Life-Size Holograms Are Set to Revolutionize Videoconferencing

TeleHuman2 smart projector ring. (Image: Queen's University)
TeleHuman2 smart projector ring. (Image: Queen's University)

A Queen’s University researcher will soon unveil TeleHuman 2 — the world’s first truly holographic videoconferencing system. TeleHuman2 allows people in different locations to appear before one another in life-size 3D — as if they were in the same room.

Roel Vertegaal, Professor of Human-Computer Interaction at the Queen’s University School of Computing, said in a statment:

Using a ring of intelligent projectors mounted above and around a retro-reflective, human-sized cylindrical pod, Dr. Vertegaal’s team has been able to project objects as light fields that can be walked around and viewed from all sides simultaneously by multiple users — much like Star Trek’s famed, fictional “holodeck.”

Capturing the remote 3D image with an array of depth cameras, his team has “teleported” live 3D images of a human from one room to another — a feat that is set to revolutionize human telepresence.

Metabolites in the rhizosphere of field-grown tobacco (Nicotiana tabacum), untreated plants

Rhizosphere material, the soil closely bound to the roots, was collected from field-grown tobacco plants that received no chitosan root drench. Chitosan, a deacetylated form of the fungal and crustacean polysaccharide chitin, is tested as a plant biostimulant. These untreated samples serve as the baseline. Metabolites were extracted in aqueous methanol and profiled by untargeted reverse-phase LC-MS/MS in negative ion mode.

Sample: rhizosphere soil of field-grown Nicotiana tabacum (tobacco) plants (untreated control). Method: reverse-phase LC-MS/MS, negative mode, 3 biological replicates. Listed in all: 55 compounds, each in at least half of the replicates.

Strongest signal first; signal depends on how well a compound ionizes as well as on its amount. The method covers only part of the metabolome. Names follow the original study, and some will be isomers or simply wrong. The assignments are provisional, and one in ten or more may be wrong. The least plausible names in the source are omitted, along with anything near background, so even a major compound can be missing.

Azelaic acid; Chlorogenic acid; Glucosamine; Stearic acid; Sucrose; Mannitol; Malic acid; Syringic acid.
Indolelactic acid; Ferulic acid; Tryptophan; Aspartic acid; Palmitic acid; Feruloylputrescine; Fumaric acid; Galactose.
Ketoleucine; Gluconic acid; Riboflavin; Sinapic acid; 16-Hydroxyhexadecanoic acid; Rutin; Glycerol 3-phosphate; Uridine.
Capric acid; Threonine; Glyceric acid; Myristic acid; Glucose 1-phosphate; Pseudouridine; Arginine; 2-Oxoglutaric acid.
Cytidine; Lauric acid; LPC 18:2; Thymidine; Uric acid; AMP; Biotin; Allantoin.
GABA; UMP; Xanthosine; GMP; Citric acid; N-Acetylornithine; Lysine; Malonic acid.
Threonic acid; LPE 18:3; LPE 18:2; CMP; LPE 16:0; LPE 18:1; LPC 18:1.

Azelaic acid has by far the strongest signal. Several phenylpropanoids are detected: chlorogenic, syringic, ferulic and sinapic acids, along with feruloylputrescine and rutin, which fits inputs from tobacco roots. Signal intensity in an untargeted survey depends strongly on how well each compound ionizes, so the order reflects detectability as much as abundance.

TeleHuman2 smart projector ring. Credit: Queen's University

TeleHuman2 smart projector ring. (Image: Queen’s University)

Because the display projects a light field with many images, one for every degree of angle, users need not wear a headset or 3D glasses to experience each other in augmented reality. Dr. Vertegaal, who is also the head of the Queen’s Human Media Lab, added:

Dr. Vertegaal first debuted the TeleHuman technology in 2012, but at that time the device only allowed for a single viewer to see the holographic projection correctly. With TeleHuman 2, multiple participants are able to see their holographic friend or colleague, each from their individual perspective.

TeleHuman 2 Smart Projector Ring. Credit: Queen's University

TeleHuman 2 Smart Projector Ring. (Image: Queen’s University)

To test the system, Dr. Vertegaal had users judge angles at which a robotic arrow, mounted on a tripod, was pointing whilst physically present in the room, and while rendered on the TeleHuman 2. They did not judge the angles between the real and the virtual representation as significantly different, Dr Vertegaal explained:

Provided by: Human Media Lab, Queen’s University [Note: Materials may be edited for content and length.]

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